Some researchers approach schools with a certain level of arrogance: ‘We know what’s right, and we think we’ll make your lives better if only you’ll let us.’ It’s well intentioned but it’s very misguided. We have a different mindset at EDC; we hold firm to the notion that our collaborations need to be done in partnership and that our work is not about importing knowledge into a district.
the East Side of Pittsburgh, Vonnie Holbrook is known as “the
math lady.” A teacher in Pittsburgh for 24 years, she has
taught mathematics in many schools and to many children from
kindergarten to eighth grade.
How can teachers create an environment that engages even their most challenging children? How can they foster children’s ability to think scientifically as part of their everyday experiences? How can they improve young children’s literacy skills, not only in the book corner, but throughout the day?
Last June, NASA sent up a probe to gather information on the shape of the universe. Last week, Jeff Weeks showed a group of Massachusetts secondary math teachers how tic-tac-toe and other familiar games can help students explore similar questions.
What does it take to change the education system of an entire country? If you ask EDC’s Jody Spiro, she’ll tell you to start with the teachers. That’s what EDC did in April 1998, when its Global Learning Group joined with the Ministry of Education in Romania to restructure the training that educators receive in that country. Four years later, staff members of the Romania Education Reform Project have provided specialized training to an estimated 240,000 of the nation’s 300,000 teachers.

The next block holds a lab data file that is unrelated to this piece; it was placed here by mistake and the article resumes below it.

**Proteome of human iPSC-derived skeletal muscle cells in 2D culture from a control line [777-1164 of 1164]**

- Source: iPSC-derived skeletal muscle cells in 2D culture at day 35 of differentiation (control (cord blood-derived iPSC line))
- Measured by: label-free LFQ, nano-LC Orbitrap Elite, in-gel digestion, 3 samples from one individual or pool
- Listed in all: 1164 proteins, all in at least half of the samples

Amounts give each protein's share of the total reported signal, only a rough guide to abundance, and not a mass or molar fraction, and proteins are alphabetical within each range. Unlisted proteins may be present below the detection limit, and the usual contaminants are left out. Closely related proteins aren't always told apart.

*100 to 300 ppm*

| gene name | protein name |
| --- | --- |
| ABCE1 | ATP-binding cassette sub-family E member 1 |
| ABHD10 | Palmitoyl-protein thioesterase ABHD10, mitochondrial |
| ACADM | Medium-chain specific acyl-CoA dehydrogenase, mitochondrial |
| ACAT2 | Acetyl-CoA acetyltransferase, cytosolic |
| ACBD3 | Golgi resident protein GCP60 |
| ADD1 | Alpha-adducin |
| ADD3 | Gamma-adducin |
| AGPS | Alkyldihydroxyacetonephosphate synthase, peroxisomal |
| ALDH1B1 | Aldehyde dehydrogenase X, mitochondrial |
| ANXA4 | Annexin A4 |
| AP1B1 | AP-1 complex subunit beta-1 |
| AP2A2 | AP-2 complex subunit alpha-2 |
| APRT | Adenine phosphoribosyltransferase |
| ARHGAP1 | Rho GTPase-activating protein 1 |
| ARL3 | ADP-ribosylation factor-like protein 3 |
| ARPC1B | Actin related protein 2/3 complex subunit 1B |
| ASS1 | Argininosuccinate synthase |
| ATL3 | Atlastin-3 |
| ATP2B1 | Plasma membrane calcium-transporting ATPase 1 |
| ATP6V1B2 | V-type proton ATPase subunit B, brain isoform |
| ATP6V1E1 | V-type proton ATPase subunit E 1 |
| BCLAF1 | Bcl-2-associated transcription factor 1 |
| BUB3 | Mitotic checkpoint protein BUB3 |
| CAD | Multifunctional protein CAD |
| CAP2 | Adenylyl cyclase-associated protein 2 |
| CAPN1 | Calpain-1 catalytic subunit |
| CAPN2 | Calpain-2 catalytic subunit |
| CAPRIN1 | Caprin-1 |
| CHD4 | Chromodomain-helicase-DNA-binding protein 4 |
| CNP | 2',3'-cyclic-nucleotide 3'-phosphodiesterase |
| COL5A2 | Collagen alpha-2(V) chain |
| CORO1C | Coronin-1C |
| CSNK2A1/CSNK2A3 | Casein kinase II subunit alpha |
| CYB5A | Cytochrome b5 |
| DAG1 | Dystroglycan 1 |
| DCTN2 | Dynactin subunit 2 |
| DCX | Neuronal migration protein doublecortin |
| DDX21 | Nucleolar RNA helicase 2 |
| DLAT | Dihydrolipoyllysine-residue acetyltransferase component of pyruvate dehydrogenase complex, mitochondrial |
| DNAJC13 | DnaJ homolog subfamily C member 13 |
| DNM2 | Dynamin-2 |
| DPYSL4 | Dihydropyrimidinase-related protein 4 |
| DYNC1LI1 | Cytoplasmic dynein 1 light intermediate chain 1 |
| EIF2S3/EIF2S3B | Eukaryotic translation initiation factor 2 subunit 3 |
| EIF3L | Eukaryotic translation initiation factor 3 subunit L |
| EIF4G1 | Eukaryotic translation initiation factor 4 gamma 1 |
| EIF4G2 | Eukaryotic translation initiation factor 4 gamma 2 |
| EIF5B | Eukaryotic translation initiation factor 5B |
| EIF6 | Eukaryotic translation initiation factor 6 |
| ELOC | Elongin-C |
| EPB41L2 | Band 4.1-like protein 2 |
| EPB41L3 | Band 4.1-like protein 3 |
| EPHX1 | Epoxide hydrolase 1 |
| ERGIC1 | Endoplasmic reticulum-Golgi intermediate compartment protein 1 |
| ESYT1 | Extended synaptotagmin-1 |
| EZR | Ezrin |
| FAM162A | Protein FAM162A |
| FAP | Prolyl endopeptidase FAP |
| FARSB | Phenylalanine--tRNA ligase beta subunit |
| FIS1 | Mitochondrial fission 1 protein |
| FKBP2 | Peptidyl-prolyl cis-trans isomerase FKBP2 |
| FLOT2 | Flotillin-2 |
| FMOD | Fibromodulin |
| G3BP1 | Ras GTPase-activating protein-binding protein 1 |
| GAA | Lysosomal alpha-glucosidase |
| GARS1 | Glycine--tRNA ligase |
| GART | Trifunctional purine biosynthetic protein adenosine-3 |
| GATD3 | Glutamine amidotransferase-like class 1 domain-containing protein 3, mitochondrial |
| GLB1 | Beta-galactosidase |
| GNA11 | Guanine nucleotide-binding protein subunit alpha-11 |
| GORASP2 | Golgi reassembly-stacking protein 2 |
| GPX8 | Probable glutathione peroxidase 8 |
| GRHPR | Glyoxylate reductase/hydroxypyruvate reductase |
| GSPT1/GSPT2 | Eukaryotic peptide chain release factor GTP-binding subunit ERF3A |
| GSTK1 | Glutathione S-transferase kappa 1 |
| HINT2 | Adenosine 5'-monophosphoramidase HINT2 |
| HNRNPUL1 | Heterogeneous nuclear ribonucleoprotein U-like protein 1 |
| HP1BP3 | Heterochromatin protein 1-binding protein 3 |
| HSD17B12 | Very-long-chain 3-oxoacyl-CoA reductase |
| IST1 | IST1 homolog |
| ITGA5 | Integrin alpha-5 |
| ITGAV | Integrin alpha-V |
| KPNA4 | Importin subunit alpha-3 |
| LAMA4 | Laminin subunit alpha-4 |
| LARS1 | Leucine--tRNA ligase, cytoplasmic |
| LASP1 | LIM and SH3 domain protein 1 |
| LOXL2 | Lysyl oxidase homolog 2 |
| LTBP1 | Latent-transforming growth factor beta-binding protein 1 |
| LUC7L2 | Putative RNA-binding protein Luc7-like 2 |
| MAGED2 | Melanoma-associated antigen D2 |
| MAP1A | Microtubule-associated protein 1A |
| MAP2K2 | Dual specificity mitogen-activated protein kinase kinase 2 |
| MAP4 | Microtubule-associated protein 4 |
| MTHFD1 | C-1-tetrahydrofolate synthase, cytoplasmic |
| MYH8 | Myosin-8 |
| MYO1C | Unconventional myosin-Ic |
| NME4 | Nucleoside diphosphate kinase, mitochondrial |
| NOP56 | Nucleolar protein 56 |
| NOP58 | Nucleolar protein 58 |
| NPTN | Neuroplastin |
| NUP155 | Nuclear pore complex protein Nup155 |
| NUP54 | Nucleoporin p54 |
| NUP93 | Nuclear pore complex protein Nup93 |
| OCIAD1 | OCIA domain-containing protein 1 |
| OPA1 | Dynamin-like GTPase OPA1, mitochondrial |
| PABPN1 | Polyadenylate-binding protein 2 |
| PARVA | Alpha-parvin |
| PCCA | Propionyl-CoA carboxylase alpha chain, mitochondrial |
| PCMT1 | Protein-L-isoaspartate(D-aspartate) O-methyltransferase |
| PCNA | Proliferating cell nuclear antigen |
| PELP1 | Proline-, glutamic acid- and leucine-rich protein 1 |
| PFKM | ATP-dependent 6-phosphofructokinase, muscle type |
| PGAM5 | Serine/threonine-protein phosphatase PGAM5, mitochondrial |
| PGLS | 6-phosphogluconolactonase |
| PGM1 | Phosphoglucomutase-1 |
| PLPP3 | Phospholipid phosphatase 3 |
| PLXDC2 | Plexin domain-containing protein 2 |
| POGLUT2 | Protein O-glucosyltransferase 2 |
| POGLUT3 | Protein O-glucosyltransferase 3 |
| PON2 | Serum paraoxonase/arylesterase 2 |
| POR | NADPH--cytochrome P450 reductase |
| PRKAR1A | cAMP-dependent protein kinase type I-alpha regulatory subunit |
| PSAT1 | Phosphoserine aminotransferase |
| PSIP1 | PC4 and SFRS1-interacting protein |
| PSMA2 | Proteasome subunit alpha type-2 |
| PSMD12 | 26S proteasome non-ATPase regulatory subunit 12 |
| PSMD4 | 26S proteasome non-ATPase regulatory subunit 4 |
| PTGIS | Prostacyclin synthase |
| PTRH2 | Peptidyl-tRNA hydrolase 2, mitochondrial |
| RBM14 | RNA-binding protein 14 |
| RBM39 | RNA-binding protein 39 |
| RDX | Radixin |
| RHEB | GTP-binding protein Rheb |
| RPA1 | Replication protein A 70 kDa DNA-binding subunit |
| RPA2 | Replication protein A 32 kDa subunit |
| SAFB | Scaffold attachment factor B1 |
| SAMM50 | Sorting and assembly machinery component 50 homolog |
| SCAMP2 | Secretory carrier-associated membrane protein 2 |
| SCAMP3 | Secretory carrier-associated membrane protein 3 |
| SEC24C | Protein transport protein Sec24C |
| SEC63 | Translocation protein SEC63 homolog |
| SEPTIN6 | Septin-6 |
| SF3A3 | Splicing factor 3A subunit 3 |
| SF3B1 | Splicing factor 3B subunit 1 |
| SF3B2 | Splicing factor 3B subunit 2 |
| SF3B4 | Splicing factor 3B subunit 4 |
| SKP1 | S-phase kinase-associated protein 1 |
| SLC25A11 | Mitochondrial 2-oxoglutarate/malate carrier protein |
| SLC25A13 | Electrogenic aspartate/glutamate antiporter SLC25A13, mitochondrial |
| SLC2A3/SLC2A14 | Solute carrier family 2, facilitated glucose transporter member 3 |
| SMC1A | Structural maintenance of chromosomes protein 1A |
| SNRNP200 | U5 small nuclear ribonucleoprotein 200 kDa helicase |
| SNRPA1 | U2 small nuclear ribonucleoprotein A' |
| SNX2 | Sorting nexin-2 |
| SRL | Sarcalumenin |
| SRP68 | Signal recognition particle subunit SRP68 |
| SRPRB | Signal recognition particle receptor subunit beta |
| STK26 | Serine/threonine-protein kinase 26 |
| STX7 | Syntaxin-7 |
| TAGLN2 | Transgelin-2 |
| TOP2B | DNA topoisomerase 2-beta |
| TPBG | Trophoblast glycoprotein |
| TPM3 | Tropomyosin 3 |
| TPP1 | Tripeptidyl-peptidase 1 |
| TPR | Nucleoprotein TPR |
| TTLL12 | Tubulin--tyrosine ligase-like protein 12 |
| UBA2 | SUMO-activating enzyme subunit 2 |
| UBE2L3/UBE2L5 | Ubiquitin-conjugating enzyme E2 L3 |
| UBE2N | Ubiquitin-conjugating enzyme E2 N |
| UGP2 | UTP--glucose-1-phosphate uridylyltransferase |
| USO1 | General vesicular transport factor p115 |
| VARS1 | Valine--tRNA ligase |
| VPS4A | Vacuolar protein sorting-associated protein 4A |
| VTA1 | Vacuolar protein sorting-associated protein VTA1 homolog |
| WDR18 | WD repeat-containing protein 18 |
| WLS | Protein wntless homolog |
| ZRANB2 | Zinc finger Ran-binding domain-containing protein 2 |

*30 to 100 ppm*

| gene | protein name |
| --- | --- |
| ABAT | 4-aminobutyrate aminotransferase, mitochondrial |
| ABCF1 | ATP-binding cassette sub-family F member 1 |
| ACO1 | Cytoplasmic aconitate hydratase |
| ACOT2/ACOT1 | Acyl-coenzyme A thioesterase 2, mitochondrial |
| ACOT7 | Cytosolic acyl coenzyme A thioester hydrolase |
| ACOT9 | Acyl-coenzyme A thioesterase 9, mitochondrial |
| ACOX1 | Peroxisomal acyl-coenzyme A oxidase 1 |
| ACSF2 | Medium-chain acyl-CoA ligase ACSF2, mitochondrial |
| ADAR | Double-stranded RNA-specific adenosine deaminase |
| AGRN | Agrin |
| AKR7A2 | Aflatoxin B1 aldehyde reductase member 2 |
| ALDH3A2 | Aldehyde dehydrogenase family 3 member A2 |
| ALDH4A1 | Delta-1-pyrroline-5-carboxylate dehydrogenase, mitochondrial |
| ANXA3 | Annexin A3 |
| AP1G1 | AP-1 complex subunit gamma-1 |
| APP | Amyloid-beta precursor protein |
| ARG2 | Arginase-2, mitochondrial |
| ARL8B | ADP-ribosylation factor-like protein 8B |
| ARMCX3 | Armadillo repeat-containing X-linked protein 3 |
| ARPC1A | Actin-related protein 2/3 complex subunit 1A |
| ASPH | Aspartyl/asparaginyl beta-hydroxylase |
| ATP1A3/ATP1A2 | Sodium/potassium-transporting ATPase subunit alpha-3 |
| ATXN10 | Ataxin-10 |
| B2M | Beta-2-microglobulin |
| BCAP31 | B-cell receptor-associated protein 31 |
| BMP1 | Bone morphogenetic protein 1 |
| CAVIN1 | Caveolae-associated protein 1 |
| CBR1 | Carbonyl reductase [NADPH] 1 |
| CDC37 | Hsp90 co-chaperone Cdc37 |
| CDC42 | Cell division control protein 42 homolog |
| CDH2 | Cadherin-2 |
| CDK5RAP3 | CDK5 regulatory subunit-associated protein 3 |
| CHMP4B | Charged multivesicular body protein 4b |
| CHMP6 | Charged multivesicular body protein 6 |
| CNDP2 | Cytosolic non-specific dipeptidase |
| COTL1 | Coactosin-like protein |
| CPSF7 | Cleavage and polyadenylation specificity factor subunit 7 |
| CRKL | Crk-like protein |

A roundtable discussion featuring Judith Zorfass, associate director of the Center for Family, School, and Community; Glenn Kleiman, EDC vice president, and director of the Center for Online Professional Education; and Robert Spielvogel, EDC’s director of technology.
comes slowly to Macon Ridge, Louisiana, a rural area spread out
over 150 square miles in the northeast corner of the state. The
region is home to five of Louisiana’s poorest counties—or “parishes,” as
they’re known locally, a term that dates back to the days when
Louisiana was still a French Catholic colony. But the slow pace
of change in Macon Ridge is evident in more than just its nomenclature:
Cotton, corn, and lumber are still the dominant industries in the
How do we know that a new approach works, adding to a practitioner’s knowledge, effectiveness, and ability? And if it does work, how can we use the model to reach more practitioners? These questions are central to two of EDC’s latest experiments with online professional development.
In our introduction to this issue of Mosaic, we referred to Paulo Freire’s description of literacy as “reading the word and world.” That same phrase-with its dual emphasis on the concrete and the abstract—can be used to characterize EDC’s definition of mathematical literacy.